Insulin-like growth factor-ll (IGF-II), the predominant form of IGF in fetal and neonatal serum and tissues, is found in vivo complexed with IGF-binding proteins. One of these binding proteins, IGFBP-2, is present at high levels in fetal rat plasma and binds both IGF-I and IGF-II with high affinity. We here have used in situ hybridization to compare the distribution of IGFBP-2 mRNA with that of IGF-II mRNA in embryonic day 13.5-15 rat embryos. The spatial patterns of IGF-II and IGFBP-2 expression in the fetal trunk were distinct and, in general, nonoverlapping. Most mesoderm derivatives that express IGF-II at high levels contained little, if any, IGFBP-2 mRNA. Instead, IGFBP-2 mRNA was expressed at high levels in many cell types derived from ectoderm and endoderm. The expression of IGFBP-2 mRNA in the central nervous system (CNS) during this developmental period was examined in particular detail. The three most prominent sites of IGFBP-2 expression in the CNS were comprised of cells with nonneuronal phenotypes: 1) the epithelium of the choroid plexus, a tissue that produces cerebrospinal fluid; 2) the floor plate, an area that can guide axonal outgrowth from commissural neurons of the spinal cord in vitro; and 3) the infundibulum, the progenitor of the posterior pituitary that is believed to influence differentiation of the adjacent intermediate pituitary. In contrast, IGF-II mRNA was present at high levels in some cell types (e.g. the choroid mesenchyme and Rathke’s pouch-derived progenitors of the anterior and intermediate pituitary lobes) immediately adjacent to cells expressing IGFBP-2, but was not detected near the floor plate. The distinct spatial expression patterns of the IGFBP-2 and IGF-II genes during mid gestation suggest that the IGF-ll-IGFBP-2 complex must, in many cases, form extracellularly after synthesis and secretion of the component molecules from distinct fetal cell populations. In addition, these results raise the possibility that IGFBP-2 may function not only in the transport of IGF-II, but also in other developmental processes that may be independent of IGF binding.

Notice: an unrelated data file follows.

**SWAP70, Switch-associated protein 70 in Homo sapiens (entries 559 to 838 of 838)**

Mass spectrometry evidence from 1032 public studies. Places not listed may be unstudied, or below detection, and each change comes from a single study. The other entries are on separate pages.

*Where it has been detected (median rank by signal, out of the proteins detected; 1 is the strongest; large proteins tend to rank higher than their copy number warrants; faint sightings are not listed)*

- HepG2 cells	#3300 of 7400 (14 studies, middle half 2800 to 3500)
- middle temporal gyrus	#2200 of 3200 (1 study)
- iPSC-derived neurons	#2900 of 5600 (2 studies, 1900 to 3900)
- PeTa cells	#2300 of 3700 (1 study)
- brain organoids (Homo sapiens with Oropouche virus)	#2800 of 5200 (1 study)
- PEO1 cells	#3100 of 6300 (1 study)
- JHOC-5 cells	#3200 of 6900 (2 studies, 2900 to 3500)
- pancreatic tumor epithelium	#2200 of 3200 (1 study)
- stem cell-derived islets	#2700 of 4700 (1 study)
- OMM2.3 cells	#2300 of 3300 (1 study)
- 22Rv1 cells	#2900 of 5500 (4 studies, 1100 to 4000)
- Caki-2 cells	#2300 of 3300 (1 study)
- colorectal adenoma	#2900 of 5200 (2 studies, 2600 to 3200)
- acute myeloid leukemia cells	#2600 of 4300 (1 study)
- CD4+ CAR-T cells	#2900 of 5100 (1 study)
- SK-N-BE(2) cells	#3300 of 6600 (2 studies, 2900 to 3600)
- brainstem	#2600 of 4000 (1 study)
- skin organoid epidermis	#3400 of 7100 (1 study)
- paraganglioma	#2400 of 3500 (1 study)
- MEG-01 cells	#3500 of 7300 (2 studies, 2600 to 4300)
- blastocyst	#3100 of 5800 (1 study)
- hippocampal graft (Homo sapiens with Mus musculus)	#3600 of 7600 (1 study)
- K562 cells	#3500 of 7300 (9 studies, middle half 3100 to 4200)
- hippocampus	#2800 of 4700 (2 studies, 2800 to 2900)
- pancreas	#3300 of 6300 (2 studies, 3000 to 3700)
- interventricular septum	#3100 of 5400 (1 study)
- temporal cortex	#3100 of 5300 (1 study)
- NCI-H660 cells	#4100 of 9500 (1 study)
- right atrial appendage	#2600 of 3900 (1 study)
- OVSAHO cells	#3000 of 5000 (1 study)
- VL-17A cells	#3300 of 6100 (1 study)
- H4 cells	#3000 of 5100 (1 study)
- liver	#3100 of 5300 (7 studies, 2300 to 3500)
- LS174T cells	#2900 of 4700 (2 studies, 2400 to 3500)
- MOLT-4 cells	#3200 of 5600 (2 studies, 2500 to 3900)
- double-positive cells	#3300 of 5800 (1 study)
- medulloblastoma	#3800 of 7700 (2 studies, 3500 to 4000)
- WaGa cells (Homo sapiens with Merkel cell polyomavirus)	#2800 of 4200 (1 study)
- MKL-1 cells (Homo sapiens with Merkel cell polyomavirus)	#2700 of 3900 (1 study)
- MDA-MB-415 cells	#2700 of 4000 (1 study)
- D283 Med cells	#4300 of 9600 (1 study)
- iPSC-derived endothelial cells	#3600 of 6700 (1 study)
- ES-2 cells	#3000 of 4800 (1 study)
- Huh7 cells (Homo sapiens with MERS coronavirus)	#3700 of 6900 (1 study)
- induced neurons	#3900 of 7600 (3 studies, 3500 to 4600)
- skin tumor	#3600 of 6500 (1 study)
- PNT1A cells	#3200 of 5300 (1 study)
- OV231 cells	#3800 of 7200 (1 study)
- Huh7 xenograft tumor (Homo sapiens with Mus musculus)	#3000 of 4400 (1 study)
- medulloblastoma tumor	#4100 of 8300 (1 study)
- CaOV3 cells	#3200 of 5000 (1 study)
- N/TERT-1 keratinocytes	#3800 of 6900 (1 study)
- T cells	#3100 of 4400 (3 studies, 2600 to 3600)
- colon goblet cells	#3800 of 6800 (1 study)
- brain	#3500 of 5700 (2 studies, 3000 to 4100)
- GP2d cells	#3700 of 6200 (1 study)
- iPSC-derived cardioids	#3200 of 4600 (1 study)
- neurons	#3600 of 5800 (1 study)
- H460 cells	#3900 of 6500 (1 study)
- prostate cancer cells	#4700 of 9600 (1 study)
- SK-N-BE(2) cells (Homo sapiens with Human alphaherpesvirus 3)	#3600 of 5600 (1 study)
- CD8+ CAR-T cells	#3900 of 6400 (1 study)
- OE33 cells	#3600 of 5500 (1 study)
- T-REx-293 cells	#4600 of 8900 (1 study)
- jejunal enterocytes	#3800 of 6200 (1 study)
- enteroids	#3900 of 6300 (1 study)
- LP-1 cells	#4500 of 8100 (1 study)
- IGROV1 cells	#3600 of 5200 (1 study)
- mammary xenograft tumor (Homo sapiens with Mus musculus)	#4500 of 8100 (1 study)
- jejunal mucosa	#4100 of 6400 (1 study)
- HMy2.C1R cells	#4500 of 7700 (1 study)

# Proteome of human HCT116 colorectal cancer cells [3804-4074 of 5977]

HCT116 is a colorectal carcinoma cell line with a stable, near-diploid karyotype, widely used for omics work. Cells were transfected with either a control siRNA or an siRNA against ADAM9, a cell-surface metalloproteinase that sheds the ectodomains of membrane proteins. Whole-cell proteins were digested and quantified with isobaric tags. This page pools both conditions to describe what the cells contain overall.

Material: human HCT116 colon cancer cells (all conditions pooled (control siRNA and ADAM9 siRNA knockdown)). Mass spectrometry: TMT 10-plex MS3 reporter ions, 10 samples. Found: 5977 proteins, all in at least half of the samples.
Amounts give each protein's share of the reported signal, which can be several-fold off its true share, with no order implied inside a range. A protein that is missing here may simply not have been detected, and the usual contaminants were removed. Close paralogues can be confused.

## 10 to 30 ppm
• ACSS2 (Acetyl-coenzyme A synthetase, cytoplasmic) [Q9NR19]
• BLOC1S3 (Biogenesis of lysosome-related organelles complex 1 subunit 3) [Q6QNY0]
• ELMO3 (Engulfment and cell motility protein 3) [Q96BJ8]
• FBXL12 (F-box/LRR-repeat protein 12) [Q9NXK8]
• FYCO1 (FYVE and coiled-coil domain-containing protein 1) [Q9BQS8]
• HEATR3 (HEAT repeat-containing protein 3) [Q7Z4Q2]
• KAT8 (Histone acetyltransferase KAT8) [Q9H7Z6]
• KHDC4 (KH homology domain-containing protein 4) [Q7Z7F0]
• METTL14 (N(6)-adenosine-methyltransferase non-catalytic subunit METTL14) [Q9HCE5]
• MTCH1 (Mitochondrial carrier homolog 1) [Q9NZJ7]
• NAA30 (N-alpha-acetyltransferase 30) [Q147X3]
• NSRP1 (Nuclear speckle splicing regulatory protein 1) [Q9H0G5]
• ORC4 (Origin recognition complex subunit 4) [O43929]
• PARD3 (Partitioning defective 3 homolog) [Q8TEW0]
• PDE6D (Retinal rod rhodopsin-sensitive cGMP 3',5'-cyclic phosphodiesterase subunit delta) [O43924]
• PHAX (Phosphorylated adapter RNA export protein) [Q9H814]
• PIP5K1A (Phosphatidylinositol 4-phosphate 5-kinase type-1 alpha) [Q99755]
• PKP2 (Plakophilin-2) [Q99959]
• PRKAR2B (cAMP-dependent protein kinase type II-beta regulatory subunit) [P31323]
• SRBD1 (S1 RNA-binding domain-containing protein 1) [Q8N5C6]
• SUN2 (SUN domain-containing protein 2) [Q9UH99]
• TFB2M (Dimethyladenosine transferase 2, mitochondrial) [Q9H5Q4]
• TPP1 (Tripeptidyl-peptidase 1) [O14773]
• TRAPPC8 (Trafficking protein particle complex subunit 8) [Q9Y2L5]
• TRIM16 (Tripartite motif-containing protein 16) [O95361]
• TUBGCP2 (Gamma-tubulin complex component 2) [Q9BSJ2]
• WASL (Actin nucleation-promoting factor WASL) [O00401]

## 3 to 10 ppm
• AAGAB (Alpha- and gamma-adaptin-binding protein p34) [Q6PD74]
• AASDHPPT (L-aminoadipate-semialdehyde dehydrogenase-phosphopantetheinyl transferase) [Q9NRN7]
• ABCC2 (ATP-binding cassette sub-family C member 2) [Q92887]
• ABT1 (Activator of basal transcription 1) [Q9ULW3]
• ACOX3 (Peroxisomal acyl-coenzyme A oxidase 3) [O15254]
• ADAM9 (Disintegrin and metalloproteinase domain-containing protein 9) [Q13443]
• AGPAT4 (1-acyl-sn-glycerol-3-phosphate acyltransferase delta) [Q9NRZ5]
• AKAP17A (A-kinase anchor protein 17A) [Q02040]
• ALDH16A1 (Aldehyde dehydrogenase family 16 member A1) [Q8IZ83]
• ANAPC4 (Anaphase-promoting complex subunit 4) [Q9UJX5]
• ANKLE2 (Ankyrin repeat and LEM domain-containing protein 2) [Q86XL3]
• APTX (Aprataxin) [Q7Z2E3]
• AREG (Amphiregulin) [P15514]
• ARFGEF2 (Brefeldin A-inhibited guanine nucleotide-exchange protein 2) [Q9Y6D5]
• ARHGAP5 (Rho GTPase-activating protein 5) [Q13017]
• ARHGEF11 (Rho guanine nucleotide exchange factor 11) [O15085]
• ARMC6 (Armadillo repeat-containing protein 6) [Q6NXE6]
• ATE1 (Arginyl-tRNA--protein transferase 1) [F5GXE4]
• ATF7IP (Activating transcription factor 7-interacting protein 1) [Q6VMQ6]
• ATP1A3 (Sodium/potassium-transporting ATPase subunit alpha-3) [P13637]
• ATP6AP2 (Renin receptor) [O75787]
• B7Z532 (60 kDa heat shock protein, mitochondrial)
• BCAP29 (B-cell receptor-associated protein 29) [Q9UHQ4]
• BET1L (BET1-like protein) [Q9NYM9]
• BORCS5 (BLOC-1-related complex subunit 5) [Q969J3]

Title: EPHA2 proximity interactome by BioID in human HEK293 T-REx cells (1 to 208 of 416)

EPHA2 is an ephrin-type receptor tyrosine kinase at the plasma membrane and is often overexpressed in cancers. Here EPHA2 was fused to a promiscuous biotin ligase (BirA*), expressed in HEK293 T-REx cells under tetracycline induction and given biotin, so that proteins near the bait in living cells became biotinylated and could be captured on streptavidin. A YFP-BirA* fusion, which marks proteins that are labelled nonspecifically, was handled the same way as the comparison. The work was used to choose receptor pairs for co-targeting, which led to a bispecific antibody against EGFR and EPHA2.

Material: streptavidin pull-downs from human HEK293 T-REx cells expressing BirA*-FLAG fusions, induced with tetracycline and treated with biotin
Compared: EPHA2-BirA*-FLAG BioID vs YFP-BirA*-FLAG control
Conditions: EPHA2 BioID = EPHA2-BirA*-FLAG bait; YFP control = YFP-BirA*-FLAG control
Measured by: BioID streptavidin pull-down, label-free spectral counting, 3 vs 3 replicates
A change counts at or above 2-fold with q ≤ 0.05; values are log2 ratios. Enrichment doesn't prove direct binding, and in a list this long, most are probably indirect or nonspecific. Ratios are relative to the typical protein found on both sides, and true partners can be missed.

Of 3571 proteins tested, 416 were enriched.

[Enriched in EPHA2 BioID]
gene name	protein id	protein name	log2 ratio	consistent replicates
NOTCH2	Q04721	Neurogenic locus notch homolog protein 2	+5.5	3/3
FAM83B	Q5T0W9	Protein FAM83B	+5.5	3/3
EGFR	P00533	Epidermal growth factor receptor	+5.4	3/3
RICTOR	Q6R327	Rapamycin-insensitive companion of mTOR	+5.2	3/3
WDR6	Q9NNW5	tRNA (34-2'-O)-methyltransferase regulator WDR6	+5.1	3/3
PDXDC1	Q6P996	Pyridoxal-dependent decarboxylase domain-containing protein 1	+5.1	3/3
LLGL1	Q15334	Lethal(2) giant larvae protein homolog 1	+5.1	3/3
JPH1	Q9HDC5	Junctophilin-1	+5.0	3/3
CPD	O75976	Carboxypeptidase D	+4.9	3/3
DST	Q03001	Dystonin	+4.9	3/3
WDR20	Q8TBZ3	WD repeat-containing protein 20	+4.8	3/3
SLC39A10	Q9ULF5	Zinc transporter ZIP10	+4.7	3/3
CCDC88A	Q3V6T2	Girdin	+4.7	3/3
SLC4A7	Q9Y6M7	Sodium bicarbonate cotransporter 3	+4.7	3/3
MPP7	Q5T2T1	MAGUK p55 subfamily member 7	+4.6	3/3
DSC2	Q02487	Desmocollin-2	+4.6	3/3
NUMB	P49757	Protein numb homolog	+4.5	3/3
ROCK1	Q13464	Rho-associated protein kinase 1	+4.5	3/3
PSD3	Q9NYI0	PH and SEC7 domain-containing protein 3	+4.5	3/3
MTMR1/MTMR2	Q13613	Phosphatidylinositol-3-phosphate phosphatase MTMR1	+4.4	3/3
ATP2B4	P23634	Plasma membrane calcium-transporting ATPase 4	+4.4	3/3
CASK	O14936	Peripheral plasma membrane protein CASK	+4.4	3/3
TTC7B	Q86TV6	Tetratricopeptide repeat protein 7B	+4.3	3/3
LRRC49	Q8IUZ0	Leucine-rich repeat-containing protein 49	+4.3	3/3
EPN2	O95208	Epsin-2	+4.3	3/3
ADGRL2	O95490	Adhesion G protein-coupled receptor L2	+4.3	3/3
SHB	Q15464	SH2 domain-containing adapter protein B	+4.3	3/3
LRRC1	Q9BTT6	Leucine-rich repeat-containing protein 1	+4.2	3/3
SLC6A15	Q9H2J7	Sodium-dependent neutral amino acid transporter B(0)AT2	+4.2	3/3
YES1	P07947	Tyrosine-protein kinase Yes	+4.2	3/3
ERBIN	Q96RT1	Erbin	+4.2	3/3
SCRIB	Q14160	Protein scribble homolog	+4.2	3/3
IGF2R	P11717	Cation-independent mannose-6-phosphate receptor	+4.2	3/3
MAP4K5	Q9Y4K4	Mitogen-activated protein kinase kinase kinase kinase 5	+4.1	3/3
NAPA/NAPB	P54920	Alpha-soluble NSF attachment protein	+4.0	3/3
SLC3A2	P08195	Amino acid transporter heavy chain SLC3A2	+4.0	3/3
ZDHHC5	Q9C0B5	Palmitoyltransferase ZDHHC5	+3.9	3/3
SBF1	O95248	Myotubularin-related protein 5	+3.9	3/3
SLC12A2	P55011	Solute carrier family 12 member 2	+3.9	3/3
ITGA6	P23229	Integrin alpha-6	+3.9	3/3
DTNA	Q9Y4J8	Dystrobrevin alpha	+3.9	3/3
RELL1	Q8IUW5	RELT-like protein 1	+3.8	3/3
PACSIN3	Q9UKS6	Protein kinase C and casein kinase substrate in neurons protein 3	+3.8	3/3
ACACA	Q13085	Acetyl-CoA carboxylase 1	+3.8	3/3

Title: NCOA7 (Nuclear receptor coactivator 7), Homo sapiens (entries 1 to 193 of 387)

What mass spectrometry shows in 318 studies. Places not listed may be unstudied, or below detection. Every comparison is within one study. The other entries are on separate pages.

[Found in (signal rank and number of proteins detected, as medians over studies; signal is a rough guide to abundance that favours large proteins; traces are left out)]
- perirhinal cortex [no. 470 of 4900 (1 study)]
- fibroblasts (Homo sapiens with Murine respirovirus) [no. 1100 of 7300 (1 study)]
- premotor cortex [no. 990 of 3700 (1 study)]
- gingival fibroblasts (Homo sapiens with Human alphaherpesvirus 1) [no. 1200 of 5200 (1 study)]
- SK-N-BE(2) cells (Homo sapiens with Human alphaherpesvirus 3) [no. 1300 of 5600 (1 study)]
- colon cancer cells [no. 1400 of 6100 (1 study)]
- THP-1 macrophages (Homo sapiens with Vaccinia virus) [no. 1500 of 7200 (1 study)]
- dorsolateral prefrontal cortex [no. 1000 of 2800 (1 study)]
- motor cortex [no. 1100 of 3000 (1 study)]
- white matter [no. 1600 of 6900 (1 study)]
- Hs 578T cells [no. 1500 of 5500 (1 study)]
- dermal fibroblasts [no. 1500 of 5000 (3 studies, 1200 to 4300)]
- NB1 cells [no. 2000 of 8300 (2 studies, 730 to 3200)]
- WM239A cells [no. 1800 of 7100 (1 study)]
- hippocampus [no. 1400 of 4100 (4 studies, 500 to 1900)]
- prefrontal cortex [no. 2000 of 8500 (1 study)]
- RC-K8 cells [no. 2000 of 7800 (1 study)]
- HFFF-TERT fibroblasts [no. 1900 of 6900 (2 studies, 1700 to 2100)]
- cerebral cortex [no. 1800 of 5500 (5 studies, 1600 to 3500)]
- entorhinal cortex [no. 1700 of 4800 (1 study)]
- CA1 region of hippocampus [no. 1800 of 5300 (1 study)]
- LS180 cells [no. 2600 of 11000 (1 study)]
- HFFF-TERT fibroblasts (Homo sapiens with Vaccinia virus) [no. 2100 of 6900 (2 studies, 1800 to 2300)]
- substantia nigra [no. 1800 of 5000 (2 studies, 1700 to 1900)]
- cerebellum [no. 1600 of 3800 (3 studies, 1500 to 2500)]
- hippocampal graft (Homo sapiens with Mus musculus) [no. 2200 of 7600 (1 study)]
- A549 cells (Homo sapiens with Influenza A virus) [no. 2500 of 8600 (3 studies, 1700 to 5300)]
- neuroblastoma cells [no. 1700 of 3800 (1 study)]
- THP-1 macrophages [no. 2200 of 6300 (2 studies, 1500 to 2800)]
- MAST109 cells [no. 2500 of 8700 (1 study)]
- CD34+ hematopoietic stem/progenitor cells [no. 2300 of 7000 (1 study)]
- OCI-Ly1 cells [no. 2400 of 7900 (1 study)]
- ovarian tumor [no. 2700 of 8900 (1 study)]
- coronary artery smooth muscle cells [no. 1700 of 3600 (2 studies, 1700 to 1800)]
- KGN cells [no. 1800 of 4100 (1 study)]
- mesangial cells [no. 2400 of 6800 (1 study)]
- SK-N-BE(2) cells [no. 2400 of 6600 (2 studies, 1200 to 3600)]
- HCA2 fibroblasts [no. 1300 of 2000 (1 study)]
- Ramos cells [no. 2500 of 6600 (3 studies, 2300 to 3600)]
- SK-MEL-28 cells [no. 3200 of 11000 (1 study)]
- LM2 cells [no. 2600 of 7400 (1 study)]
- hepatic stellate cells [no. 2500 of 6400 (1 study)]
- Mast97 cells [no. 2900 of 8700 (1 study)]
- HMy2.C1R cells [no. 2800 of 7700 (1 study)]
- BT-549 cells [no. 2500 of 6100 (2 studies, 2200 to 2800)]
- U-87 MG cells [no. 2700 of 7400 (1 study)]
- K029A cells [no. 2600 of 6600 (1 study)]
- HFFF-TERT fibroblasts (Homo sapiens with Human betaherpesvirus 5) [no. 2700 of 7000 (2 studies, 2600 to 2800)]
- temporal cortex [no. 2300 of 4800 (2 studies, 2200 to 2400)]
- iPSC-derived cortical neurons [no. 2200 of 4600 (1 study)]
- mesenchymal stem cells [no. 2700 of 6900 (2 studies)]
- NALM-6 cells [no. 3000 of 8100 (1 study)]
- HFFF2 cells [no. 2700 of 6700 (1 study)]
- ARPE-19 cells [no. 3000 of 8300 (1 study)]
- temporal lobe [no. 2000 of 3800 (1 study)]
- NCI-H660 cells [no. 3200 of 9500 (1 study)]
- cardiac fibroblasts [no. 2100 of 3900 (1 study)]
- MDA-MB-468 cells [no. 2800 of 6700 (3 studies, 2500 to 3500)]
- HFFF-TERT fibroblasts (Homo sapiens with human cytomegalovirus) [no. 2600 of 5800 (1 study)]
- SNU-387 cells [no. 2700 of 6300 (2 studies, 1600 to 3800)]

All Science Journal Classification (ASJC) codes
- Molecular Biology